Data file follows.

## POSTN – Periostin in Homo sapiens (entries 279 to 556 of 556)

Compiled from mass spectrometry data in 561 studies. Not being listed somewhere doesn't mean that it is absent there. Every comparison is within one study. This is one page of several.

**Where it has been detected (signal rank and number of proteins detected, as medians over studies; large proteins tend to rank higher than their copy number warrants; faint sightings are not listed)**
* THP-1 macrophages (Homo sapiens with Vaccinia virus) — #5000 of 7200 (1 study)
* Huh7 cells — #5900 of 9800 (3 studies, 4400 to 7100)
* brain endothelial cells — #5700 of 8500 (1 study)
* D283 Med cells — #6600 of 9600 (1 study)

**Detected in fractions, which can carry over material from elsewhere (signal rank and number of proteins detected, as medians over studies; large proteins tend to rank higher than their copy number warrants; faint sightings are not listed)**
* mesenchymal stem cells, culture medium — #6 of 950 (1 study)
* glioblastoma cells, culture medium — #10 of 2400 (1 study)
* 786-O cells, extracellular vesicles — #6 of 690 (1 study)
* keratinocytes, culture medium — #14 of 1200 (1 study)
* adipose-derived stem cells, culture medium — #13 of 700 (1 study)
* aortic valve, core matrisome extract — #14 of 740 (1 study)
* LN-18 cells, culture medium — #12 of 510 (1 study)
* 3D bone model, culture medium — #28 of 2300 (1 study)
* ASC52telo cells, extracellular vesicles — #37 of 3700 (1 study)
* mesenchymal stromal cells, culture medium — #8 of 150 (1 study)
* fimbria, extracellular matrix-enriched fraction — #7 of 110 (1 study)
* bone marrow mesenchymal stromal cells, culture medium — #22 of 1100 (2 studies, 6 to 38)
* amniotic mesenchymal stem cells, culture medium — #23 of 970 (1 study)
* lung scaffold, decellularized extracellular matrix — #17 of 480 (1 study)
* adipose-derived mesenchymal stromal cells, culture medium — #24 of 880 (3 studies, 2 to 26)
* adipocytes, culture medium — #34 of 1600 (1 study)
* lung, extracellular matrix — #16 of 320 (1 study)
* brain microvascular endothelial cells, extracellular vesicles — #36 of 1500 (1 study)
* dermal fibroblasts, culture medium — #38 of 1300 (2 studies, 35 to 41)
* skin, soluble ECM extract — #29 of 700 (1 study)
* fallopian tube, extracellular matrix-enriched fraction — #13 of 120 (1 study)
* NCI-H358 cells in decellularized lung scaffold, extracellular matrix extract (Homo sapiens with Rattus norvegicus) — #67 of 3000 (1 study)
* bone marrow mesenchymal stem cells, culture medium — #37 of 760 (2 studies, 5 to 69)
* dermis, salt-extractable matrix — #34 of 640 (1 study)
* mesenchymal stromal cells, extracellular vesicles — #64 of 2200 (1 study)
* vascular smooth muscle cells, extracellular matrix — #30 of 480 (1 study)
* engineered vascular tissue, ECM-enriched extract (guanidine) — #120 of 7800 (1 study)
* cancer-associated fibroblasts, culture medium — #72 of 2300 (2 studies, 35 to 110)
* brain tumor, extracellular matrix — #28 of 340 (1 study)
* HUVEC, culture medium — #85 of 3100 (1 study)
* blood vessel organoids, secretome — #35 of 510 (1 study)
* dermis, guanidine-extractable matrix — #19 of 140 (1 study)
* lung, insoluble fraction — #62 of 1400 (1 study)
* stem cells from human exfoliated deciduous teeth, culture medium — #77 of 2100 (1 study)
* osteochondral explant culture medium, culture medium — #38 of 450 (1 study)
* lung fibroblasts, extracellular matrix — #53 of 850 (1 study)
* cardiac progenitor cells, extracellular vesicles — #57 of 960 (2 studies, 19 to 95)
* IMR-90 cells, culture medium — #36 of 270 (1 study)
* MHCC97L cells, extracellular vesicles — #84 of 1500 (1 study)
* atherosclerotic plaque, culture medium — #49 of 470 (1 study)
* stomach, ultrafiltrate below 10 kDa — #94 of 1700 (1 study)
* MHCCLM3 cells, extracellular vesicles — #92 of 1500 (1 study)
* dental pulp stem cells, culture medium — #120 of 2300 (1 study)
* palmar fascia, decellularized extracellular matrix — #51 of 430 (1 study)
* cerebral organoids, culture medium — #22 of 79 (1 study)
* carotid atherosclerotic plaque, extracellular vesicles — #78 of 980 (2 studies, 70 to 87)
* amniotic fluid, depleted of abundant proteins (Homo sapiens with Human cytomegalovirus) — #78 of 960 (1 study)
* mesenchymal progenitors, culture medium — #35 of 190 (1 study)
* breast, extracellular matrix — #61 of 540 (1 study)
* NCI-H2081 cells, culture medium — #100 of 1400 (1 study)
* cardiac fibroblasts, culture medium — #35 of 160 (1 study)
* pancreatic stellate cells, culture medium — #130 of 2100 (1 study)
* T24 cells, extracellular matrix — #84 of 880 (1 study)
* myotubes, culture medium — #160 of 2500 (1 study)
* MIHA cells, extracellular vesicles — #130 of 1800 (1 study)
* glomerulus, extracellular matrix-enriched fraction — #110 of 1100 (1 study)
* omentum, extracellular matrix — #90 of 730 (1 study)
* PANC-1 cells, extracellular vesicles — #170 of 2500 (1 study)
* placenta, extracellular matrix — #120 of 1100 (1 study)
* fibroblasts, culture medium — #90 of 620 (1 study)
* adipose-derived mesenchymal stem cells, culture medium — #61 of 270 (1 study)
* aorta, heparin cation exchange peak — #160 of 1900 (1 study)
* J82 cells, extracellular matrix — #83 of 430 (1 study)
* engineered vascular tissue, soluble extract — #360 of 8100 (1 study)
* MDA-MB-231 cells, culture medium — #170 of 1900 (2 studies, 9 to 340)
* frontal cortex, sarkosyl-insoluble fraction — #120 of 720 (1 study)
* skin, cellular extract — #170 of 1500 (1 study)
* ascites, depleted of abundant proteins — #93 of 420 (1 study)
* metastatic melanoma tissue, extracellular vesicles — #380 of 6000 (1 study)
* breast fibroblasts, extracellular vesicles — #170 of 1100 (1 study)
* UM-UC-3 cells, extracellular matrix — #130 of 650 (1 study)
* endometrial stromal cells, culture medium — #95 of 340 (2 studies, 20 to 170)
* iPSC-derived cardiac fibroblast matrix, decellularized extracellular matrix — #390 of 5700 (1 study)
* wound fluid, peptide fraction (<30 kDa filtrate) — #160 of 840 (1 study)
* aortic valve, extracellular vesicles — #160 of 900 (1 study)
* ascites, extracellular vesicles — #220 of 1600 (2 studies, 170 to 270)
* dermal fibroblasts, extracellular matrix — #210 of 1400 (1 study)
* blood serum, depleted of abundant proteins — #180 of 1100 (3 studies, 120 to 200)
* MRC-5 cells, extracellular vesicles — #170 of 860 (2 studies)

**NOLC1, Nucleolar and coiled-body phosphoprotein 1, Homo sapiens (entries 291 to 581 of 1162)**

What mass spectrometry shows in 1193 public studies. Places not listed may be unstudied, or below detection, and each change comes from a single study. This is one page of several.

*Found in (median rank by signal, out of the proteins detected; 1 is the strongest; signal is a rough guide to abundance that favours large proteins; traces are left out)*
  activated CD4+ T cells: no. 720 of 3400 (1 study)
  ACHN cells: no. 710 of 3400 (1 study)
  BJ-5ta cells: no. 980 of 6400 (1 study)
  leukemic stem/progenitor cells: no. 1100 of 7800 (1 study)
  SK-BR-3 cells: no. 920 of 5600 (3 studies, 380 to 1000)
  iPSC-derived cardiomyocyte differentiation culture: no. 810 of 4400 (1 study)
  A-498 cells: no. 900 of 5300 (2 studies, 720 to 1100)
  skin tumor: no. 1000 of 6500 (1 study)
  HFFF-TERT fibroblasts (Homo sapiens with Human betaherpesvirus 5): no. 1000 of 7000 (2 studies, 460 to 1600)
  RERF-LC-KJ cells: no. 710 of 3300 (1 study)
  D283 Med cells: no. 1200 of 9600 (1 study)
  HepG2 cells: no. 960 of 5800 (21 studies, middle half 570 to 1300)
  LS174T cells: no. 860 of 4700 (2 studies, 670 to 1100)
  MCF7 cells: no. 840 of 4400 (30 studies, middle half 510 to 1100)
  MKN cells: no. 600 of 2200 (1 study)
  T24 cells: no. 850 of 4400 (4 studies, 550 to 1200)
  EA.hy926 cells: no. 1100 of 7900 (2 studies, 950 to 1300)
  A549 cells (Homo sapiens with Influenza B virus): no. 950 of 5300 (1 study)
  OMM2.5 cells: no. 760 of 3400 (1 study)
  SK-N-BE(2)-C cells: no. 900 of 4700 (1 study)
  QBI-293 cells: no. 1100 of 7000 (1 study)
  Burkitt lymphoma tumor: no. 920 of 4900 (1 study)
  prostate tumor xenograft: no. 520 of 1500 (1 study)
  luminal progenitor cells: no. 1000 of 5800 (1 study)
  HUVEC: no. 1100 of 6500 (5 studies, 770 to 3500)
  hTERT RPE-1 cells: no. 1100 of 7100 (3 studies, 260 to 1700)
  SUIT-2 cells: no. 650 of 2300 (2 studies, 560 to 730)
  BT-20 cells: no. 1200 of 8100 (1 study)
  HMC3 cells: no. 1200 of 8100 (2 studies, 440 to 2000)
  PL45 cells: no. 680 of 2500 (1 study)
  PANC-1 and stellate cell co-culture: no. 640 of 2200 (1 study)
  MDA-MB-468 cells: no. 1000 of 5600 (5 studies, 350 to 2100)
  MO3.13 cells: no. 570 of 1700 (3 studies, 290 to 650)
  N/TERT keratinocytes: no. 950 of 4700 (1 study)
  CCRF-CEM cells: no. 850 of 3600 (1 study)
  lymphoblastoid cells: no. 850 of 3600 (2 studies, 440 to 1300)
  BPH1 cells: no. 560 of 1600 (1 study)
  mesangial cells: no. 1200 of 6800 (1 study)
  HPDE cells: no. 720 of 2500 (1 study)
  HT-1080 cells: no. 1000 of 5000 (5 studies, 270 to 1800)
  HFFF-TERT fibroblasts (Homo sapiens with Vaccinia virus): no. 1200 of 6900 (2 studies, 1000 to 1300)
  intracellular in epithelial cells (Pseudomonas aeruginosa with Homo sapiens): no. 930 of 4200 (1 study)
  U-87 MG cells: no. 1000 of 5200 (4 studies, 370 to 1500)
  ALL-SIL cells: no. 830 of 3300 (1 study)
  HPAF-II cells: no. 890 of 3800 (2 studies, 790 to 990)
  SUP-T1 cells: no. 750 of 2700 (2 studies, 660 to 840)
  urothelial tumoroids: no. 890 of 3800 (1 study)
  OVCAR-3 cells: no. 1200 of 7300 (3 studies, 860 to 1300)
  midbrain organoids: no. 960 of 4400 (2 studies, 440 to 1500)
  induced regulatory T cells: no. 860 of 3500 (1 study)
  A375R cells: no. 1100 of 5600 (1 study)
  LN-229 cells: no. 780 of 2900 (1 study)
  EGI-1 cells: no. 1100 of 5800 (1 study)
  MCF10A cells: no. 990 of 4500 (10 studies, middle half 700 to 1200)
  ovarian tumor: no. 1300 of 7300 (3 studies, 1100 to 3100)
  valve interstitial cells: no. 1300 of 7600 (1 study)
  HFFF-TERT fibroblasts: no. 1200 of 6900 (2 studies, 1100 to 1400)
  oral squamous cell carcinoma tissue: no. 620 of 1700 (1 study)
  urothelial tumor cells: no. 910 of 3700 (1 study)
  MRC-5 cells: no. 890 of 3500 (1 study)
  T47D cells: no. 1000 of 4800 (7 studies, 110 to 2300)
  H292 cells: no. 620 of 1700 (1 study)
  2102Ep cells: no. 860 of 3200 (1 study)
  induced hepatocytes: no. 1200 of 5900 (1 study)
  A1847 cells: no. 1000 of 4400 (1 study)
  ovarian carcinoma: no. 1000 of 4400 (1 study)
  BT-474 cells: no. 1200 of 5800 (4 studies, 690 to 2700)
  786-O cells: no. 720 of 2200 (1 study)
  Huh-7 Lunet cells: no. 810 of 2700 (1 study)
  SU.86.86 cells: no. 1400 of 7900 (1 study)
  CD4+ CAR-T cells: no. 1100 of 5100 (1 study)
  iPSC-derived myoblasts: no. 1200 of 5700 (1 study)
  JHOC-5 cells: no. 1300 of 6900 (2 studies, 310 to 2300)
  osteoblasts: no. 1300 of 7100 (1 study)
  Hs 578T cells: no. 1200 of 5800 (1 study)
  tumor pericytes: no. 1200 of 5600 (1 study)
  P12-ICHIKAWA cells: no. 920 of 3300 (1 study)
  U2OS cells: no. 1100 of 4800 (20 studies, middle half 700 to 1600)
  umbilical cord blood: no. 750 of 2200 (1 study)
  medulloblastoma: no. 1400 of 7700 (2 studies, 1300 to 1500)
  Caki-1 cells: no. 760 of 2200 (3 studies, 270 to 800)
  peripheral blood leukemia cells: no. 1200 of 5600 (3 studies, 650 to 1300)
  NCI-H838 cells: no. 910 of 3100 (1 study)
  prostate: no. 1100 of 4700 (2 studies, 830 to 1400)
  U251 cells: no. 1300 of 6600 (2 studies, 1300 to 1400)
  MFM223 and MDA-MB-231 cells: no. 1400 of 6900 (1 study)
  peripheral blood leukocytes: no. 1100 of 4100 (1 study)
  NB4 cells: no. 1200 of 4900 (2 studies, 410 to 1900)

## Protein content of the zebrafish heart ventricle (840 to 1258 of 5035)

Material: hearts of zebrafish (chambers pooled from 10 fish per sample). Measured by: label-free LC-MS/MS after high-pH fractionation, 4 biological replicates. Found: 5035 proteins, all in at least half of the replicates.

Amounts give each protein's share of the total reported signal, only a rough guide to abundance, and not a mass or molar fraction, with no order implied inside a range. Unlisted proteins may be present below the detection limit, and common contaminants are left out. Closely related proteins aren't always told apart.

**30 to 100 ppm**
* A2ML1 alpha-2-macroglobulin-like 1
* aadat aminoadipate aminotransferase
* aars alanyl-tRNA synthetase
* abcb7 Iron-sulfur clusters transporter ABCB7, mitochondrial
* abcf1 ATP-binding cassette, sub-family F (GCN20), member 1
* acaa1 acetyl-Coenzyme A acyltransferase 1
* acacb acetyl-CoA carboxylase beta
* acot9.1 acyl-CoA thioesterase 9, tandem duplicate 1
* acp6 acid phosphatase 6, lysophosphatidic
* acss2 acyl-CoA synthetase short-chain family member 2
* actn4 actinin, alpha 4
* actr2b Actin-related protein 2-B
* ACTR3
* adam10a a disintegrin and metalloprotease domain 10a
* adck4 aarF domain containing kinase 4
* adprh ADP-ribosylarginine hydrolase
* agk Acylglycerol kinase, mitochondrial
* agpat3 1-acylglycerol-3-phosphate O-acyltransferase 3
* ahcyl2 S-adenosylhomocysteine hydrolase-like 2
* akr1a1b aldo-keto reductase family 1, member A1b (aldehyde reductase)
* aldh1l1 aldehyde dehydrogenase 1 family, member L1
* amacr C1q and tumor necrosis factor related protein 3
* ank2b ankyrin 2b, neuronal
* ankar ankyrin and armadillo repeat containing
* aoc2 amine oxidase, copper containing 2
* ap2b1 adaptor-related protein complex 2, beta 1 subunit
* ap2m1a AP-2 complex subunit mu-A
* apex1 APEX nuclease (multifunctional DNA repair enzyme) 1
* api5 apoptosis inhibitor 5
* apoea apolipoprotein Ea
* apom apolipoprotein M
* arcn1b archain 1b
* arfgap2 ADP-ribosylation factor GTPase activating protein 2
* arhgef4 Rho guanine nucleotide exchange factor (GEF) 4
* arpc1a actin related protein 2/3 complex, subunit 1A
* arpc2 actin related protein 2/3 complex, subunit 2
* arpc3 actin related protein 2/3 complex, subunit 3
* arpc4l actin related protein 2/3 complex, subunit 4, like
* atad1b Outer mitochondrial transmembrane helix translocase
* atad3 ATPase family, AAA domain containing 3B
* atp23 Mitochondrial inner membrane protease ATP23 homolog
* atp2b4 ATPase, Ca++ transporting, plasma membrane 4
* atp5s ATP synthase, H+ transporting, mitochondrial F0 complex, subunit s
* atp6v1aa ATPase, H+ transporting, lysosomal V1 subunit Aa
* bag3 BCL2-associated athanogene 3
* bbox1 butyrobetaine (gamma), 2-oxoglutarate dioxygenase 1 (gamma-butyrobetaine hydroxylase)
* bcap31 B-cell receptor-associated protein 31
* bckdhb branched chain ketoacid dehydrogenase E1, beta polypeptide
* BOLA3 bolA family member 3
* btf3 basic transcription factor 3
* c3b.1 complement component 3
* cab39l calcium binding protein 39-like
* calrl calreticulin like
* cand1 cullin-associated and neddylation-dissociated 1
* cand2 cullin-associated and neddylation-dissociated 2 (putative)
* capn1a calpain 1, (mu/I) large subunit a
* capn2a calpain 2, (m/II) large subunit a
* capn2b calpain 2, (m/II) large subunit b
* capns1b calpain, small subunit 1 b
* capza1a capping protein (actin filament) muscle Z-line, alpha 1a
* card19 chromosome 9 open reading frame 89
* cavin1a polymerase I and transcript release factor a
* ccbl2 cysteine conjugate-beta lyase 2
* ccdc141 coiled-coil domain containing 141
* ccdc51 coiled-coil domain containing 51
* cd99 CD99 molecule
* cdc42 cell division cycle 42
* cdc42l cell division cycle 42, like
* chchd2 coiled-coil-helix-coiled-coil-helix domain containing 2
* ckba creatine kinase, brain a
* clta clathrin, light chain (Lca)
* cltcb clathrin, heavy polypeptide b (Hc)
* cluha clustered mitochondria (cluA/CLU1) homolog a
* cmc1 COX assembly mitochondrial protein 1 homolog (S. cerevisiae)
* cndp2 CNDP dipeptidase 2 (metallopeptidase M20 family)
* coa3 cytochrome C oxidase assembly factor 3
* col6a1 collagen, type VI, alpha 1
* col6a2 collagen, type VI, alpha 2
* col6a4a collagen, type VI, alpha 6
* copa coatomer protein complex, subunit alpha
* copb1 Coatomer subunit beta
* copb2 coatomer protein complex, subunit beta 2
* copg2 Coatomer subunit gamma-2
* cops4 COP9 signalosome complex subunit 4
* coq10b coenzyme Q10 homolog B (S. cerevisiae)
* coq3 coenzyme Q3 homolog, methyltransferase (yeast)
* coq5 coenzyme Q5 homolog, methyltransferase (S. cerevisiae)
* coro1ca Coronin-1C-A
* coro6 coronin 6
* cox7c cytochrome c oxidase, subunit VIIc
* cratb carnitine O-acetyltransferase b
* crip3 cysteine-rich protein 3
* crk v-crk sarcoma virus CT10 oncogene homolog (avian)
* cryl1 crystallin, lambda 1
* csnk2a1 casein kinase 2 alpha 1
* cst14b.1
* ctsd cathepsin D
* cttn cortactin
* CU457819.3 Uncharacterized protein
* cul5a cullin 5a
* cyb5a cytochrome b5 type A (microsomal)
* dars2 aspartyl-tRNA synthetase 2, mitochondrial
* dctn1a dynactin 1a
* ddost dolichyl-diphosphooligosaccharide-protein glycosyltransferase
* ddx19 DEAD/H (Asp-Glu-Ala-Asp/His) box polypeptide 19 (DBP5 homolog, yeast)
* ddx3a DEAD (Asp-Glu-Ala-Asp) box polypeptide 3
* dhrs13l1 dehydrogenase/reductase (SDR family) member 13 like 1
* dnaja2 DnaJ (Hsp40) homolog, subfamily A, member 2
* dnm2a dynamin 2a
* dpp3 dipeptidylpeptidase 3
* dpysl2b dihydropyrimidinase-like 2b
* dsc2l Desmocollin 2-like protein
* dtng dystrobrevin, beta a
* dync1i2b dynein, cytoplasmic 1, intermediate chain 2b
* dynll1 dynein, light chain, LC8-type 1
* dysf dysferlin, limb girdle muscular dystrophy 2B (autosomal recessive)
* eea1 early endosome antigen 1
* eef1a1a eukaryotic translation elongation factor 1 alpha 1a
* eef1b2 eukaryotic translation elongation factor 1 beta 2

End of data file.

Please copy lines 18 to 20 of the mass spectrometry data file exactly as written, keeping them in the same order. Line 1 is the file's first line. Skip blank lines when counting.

* mesenchymal stromal cells, culture medium — #8 of 150 (1 study)
* fimbria, extracellular matrix-enriched fraction — #7 of 110 (1 study)
* bone marrow mesenchymal stromal cells, culture medium — #22 of 1100 (2 studies, 6 to 38)